How Your Baby Will Be Monitored

Babies in the neonatal unit are attached to vital sign monitors 24 hours a day. These monitors show your baby’s vital signs, e.g., blood pressure, heart rate, breathing rate, body temperature, and blood oxygen levels. These monitors are very sensitive and alarm when they detect a slight change in vital signs. 

Monitoring Weight Gain and Growth

Your baby’s weight will be monitored throughout their stay in the NNU.  Having the most up-to-date weight for a baby is important for calculating the correct amount of feed and fluids to give them as well as for correct dosage of medication.


Baby on weighing scales

Your baby's weight will be monitored throughout their stay

For optimal growth and development, your baby will receive a feeding schedule suitable for their needs.  This programme includes the frequency of feeds, the volume given, and the feeding method, e.g., intravenous feeding, tube feeding, breastfeeding, etc.  By continuously monitoring your baby’s weight, the medical team will be able to judge your baby’s progress and make changes to their feeding schedule.  As your baby grows and gets stronger, their feeding schedule will change to meet their changing needs until they are exclusively bottle or breastfed.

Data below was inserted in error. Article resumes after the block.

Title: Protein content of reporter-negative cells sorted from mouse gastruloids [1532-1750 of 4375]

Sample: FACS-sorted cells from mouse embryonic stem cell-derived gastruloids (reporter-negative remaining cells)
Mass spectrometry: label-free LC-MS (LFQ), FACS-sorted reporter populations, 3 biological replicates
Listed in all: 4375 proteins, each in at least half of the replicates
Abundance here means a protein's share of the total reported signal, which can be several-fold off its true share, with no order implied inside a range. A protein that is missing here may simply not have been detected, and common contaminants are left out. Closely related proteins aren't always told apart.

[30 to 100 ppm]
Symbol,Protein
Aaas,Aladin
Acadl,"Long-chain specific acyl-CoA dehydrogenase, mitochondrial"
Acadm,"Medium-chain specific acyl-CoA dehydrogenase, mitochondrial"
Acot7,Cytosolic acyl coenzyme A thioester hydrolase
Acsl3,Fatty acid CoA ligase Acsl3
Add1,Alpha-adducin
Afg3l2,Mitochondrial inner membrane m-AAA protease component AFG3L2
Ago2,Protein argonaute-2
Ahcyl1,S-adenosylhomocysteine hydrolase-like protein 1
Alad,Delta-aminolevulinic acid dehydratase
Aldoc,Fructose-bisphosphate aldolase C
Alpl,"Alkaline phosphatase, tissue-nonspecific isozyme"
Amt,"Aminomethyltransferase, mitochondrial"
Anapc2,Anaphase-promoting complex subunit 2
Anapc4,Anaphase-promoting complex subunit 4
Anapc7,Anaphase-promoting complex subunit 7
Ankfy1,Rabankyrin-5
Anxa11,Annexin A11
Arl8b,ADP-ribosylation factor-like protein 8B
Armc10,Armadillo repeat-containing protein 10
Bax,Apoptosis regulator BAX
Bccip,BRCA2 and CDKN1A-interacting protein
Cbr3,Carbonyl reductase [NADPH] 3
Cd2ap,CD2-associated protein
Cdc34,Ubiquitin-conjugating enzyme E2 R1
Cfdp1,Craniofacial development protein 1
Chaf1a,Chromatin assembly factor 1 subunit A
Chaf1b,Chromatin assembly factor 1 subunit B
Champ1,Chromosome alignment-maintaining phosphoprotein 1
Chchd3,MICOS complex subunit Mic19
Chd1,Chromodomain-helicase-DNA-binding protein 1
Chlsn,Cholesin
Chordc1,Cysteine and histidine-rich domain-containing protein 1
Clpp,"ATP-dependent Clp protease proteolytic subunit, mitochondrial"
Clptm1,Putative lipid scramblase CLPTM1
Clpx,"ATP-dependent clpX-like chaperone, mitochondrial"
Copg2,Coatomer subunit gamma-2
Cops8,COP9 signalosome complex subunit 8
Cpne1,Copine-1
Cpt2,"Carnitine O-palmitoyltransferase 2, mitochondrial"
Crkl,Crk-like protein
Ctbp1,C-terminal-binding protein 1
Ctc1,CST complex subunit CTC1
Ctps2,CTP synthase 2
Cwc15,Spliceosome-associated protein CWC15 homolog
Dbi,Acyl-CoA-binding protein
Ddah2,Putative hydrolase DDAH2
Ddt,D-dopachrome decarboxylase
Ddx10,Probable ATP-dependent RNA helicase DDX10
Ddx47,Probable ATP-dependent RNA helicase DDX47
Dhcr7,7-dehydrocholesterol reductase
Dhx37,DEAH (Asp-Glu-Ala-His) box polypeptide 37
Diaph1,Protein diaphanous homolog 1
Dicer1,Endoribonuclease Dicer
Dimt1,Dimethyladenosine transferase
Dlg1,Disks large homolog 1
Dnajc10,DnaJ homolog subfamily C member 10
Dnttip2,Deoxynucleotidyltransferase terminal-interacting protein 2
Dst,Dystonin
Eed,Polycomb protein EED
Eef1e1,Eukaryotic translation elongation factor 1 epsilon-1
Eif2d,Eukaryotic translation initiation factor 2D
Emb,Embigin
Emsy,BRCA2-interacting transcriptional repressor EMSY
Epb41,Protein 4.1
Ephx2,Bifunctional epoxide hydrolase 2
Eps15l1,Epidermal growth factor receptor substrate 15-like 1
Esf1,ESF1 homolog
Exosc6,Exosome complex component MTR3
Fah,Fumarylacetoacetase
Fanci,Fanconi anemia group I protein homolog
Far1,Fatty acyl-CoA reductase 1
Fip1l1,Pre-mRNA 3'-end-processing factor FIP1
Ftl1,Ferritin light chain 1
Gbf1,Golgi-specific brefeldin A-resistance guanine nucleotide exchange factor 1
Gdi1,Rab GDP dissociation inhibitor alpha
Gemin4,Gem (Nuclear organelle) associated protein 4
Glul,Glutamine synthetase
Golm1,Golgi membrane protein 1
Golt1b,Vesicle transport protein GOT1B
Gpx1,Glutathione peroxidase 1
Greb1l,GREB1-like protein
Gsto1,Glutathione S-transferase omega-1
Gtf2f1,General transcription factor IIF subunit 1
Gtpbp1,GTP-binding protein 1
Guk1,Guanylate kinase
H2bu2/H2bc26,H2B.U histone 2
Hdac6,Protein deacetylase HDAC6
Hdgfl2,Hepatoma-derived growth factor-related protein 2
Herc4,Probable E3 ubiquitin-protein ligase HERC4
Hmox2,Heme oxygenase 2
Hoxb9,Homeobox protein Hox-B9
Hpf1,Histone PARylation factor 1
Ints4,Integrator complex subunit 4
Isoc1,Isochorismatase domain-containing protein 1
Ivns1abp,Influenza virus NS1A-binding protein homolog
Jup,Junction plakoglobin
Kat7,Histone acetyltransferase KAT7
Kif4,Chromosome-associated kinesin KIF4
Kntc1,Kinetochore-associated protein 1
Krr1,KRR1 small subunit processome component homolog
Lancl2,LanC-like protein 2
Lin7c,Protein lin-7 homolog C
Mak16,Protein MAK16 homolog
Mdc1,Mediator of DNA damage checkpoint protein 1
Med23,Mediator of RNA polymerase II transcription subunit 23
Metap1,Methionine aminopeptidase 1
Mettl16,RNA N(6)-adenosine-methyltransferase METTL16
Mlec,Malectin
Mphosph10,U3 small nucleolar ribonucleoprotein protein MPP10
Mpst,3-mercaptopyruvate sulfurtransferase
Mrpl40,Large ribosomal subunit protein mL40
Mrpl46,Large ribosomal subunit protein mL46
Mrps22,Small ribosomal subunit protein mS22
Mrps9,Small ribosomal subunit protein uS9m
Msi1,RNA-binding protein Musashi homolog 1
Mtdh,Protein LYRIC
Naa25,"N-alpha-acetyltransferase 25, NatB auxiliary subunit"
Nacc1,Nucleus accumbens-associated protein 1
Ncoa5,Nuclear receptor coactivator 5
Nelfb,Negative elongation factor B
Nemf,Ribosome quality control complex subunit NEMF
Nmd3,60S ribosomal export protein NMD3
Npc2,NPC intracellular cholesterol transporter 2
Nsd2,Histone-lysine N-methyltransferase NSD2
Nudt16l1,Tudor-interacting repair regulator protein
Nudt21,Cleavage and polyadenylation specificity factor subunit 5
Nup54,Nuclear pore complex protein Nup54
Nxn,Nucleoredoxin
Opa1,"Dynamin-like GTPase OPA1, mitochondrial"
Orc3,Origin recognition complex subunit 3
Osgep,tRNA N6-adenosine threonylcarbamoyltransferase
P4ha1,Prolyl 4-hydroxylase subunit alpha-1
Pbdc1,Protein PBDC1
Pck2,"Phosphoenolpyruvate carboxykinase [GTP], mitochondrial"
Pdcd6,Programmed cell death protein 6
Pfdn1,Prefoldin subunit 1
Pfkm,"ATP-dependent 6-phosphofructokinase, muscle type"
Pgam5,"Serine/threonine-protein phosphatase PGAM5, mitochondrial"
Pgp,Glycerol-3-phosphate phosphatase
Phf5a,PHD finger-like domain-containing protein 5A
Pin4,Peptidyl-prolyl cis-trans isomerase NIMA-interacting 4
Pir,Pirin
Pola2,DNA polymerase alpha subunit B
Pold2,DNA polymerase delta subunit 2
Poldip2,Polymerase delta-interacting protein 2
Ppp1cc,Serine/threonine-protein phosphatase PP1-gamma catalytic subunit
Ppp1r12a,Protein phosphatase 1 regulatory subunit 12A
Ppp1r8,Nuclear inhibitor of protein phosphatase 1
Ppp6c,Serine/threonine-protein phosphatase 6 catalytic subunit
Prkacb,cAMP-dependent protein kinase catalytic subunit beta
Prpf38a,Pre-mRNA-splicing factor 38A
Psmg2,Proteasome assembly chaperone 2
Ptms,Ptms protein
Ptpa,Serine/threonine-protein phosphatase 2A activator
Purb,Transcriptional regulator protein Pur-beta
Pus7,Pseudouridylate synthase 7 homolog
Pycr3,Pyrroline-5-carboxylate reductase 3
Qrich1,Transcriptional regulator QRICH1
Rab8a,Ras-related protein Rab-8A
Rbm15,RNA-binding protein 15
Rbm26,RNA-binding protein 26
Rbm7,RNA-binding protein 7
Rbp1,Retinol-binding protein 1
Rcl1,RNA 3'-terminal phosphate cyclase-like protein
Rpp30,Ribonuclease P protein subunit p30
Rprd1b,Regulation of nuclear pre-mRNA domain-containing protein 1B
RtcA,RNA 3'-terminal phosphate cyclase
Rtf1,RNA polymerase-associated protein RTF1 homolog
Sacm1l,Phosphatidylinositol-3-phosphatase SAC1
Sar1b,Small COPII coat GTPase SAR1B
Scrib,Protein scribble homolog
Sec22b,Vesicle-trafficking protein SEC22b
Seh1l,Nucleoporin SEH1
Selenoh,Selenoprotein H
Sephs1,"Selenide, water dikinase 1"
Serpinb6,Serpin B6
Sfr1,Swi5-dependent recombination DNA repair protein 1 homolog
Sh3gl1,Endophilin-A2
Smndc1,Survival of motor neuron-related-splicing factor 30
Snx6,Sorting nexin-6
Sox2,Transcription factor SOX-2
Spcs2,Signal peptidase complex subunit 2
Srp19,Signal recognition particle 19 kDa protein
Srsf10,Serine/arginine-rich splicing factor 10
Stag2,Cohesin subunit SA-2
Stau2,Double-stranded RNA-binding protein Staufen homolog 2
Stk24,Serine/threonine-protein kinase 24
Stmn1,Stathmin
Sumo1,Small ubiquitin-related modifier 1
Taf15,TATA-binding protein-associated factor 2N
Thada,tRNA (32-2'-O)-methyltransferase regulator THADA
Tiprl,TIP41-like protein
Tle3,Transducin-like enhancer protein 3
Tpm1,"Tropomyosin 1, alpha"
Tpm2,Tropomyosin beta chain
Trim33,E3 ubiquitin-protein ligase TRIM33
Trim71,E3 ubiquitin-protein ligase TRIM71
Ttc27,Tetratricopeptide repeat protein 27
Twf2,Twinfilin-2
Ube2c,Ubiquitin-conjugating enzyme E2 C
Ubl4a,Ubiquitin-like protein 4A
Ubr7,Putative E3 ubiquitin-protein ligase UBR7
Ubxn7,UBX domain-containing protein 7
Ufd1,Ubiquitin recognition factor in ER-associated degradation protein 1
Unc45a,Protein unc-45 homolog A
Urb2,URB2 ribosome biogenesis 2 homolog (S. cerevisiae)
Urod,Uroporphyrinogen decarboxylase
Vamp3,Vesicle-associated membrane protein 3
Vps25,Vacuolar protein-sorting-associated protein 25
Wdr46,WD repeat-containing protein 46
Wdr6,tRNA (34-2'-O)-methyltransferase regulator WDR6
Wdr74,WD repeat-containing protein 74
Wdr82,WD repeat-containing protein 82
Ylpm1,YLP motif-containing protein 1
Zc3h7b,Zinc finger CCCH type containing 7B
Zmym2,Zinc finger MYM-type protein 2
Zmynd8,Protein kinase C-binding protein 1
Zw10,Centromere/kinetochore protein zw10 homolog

In the NNU of Cork University Maternity Hospital (CUMH), ‘weigh-ins’ are taken twice weekly, every Thursday and Sunday night.  More frequent ‘weigh-ins’ are taken for babies that are being more closely monitored or in advance to undergoing certain procedures.  Your baby’s weight will be recorded in Kilograms (Kg).  If you want to convert Kilograms (Kg) to pounds (lb) and ounces (oz), there are conversion charts located around the NNU.

Monitoring of growth and weight gain is recommended at home so that feeding can be adapted to meet the changing requirements of your baby.  Your public health nurse will continue to monitor your baby after they are discharged from the NNU to ensure adequate weight gain.